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Wapusk National Park of Canada

Park Management

When we speak of the land, we mean all parts of the land:
the rocks, the water, the fish, the birds, the wildlife, the forest.

People are keepers of the land.
The land is there for the use of the people,
but the land must be kept in balance.
– Donald Saunders, York Factory First Nation

National Parks System Plan

The plan was developed in the early 1970s to provide a framework for establishing new national parks. To create the plan, scientists divided the country into 39 distinct natural regions based on landscape and vegetation. Parks Canada continues to work towards ensuring that all 39 regions will eventually contain at least one national park. Currently, there are 44 parks representing 29 regions.

To view a map showing current progress on completing the national park system, see Map - Completing Canada's National Parks System.

Wapusk Management Board

Wapusk Management Board Wapusk Management Board
© Parks Canada

The Wapusk National Park Management Board was established in 1996 to consider matters relating to the planning, management and operation of the park, and to make recommendations on these matters to Canada's Environment Minister and Minister responsible for Parks Canada. The ten-member board is made up of representatives of Government of Canada; Province of Manitoba; Town of Churchill; Fox Lake Cree Nation; and York Factory First Nation. The work of the Board reflects the philosophy, expressed in the Wapusk Park Establishment Agreement (PDF, 1.3 MB), that people are Keepers of the Land.

» Meet the Wapusk Management Board

Wapusk National Park Management Plan Wapusk National Park Management Plan
© Parks Canada

Wapusk National Park Management Plan

The Wapusk National Park Management Plan was approved and tabled in Parliament by the Minister of the Environment on October 19, 2007. This plan provides guidelines to follow and implement for visitor activities and future management.

Some changes, such as entry fees and business licensing, will be introduced over time. Certain activities will continue as they have since the signing of the Park Establishment Agreement on April 24, 1996, but the approval of the management plan allows for more visitor activities.

The Wapusk Management Board and Parks Canada are currently taking steps towards the implementation of management goals and visitor activities as they are presented in the management plan. Changes affecting people or businesses will be developed with stakeholders and decisions will be communicated well in advance of implementation.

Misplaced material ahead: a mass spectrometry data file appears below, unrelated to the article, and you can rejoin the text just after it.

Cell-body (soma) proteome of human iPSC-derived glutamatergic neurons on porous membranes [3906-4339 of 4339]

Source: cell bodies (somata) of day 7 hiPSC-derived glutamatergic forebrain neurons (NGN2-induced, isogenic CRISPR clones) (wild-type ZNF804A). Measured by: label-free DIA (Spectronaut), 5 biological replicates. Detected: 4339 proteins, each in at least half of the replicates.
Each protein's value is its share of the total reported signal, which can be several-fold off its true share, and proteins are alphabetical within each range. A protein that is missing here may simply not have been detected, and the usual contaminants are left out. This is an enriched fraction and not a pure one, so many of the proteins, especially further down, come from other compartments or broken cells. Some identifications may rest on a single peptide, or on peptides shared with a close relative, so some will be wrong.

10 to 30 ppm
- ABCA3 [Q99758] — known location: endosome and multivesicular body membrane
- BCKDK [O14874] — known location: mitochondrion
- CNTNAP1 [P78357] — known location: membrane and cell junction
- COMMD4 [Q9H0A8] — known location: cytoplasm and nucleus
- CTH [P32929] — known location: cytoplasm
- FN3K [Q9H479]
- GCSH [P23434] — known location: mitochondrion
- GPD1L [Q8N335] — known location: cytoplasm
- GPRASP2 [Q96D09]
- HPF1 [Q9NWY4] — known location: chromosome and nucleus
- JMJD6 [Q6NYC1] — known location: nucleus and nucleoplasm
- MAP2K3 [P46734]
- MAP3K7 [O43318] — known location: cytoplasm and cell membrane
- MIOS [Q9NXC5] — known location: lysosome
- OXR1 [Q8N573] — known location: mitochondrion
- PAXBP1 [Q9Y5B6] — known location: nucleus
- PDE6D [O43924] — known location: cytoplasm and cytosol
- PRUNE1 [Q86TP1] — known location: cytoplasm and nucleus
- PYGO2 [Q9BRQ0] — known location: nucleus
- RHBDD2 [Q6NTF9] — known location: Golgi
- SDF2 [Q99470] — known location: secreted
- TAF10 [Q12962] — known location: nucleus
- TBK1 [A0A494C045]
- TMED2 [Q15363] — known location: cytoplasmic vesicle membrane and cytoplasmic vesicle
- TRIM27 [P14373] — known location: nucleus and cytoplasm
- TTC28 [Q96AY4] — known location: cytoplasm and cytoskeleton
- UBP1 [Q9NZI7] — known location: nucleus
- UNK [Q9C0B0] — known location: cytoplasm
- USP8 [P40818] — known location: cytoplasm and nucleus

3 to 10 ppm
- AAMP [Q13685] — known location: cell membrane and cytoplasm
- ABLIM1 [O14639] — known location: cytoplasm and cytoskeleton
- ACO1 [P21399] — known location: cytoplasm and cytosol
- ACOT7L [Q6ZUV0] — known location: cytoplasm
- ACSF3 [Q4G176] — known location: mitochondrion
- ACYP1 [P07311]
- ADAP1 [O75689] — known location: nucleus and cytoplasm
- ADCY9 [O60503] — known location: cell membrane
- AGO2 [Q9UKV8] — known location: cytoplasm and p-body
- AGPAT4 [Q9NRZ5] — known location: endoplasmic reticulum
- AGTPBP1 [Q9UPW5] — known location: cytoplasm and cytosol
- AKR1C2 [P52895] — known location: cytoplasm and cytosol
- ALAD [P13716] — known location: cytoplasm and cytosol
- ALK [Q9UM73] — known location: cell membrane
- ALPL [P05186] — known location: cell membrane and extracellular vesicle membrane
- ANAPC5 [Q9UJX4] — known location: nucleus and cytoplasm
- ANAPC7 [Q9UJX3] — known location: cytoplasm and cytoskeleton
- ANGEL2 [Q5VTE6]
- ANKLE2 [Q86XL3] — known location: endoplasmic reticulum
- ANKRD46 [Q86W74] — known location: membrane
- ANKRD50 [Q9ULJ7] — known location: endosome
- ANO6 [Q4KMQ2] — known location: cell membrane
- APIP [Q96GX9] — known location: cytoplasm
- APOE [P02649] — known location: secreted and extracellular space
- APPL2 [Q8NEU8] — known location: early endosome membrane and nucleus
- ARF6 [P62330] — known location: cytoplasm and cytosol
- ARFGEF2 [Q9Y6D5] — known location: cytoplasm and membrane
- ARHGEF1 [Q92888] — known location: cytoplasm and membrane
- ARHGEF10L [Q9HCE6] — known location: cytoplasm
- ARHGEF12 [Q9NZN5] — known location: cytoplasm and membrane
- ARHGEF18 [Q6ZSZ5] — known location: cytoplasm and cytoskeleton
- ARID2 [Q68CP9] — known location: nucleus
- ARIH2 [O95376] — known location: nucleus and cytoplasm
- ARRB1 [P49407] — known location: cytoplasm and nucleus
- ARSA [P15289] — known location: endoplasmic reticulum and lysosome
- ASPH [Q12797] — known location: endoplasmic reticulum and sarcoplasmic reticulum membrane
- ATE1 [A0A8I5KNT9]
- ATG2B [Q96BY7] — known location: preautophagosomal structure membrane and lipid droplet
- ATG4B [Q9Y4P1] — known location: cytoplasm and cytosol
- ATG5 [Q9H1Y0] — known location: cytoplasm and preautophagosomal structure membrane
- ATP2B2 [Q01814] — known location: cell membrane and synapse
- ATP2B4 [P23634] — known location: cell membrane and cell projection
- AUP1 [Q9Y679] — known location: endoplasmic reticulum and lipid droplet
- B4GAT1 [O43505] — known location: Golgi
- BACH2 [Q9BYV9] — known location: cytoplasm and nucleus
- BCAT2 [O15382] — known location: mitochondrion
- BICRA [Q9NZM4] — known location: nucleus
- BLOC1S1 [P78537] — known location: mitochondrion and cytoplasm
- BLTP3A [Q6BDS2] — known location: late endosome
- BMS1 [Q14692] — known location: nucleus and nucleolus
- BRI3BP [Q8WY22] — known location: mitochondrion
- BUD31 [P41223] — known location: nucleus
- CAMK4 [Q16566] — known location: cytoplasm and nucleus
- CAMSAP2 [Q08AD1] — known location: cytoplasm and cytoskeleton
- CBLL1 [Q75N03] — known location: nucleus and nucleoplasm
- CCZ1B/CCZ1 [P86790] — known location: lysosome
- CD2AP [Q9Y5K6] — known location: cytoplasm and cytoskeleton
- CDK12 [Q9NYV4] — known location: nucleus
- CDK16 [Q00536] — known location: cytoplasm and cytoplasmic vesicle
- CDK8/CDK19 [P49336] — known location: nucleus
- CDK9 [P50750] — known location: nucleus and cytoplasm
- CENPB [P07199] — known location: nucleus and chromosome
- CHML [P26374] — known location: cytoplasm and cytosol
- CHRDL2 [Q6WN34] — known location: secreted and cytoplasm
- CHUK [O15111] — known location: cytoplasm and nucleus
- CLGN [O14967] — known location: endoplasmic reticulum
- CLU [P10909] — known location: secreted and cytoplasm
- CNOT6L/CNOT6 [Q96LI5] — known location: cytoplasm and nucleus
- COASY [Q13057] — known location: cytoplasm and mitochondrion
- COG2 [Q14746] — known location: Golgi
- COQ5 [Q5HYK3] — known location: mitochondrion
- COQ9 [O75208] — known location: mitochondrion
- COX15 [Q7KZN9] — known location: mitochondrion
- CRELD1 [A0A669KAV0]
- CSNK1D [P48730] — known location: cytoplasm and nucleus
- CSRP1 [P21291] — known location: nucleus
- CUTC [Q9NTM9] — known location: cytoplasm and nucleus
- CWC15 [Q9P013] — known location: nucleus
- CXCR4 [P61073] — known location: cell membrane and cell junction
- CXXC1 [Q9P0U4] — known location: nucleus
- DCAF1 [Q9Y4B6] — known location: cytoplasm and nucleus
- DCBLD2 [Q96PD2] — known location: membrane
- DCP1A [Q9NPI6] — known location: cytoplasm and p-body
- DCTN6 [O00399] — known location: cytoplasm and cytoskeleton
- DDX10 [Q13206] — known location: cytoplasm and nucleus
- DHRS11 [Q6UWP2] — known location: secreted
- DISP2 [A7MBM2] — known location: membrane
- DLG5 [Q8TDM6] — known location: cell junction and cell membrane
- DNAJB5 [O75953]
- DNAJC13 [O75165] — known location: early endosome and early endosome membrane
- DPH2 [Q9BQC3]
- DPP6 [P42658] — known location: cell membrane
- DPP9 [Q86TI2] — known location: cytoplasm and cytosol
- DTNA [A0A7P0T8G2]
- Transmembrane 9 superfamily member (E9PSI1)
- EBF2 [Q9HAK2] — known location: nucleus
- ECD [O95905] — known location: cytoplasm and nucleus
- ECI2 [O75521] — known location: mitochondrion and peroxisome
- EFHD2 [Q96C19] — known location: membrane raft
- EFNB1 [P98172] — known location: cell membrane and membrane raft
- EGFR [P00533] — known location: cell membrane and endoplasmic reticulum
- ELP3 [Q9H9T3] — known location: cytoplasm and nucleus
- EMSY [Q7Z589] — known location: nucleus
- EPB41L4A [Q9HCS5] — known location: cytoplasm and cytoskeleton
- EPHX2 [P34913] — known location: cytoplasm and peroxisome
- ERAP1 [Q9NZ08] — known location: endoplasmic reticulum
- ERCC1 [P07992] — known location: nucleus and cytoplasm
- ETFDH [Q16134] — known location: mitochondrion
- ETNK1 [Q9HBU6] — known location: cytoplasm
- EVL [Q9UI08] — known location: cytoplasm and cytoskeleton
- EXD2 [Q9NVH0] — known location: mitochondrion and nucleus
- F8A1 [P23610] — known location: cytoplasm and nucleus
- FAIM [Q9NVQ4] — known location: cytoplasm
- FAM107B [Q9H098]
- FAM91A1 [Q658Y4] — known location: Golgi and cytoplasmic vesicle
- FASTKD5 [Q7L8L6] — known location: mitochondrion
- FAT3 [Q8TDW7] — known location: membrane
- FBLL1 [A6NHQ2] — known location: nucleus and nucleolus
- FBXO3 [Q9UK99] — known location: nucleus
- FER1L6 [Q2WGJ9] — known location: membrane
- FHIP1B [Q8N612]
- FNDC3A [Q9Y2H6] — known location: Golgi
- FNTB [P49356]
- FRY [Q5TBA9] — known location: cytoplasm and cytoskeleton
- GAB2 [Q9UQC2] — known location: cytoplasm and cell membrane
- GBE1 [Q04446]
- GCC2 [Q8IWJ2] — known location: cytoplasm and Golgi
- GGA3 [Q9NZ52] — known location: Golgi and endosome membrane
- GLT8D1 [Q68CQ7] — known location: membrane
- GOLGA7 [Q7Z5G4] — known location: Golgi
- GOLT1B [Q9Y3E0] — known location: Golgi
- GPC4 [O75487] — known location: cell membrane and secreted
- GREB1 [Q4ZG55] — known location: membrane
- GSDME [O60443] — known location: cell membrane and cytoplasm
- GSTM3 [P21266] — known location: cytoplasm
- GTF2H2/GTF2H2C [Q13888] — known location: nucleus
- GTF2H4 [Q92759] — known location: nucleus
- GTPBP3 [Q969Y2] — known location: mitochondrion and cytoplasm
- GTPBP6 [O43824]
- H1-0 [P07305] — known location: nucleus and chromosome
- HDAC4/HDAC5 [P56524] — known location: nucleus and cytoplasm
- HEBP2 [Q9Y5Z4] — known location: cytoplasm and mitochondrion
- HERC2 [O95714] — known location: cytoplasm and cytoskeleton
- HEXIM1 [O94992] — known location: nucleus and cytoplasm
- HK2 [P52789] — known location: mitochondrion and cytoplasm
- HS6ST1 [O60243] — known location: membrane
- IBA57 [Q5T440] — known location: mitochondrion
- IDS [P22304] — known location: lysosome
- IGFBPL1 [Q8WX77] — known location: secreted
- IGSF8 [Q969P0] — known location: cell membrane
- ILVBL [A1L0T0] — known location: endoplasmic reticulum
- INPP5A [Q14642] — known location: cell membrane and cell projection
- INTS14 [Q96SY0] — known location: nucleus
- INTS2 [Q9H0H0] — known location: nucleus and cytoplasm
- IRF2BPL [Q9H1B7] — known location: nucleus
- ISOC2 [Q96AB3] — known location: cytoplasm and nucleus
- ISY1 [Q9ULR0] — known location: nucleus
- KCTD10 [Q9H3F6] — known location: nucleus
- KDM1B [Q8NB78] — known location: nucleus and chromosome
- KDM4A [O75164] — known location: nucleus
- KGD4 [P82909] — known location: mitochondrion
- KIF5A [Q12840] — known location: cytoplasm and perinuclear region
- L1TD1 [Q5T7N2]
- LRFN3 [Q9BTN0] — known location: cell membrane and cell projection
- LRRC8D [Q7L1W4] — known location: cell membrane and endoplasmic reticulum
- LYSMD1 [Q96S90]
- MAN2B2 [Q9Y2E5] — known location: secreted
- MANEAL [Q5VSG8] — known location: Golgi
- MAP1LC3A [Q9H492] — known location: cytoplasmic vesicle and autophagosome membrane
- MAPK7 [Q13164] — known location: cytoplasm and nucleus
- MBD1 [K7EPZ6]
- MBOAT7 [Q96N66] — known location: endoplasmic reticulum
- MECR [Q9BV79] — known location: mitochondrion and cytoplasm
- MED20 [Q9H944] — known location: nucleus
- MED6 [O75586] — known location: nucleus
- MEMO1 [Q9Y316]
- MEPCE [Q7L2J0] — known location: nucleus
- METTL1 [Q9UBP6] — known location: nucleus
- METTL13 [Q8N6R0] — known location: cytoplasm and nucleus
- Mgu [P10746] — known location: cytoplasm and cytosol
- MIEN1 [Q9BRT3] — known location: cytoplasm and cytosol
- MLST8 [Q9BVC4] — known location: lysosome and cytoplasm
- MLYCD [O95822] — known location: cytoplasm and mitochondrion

» Wapusk National Management Plan - Summary

Wapusk National Park - State of the Park Report 2011 Wapusk National Park - State of the Park Report 2011
© Parks Canada

State of the Park Report

This is the first State of the Park report for Wapusk National Park. This report offers an opportunity to examine the successes and challenges of park management decisions that were taken in the Wapusk National Park Management Plan. The SoPR provides a context piece for both Aboriginal and traditional local use, in addition to an overview of First Nations and local perspectives related to the health of the land and their relationship with Parks Canada. With its comprehensive overview of the state of the park, the report is a key tool in the park management planning process.

» State of the Park Report 2011 - Executive Summary

Research and Monitoring

Research and monitoring programs are important tools that can be used to gain an understanding of ecological resources and processes in the park. Monitoring also allows park managers to determine the effectiveness of management actions.

» Learn more about Research and Monitoring

Note: To read the PDF version you need Adobe Acrobat Reader on your system.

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If you choose not to use Acrobat Reader you can have the PDF file converted to HTML or ASCII text by using one of the conversion services offered by Adobe.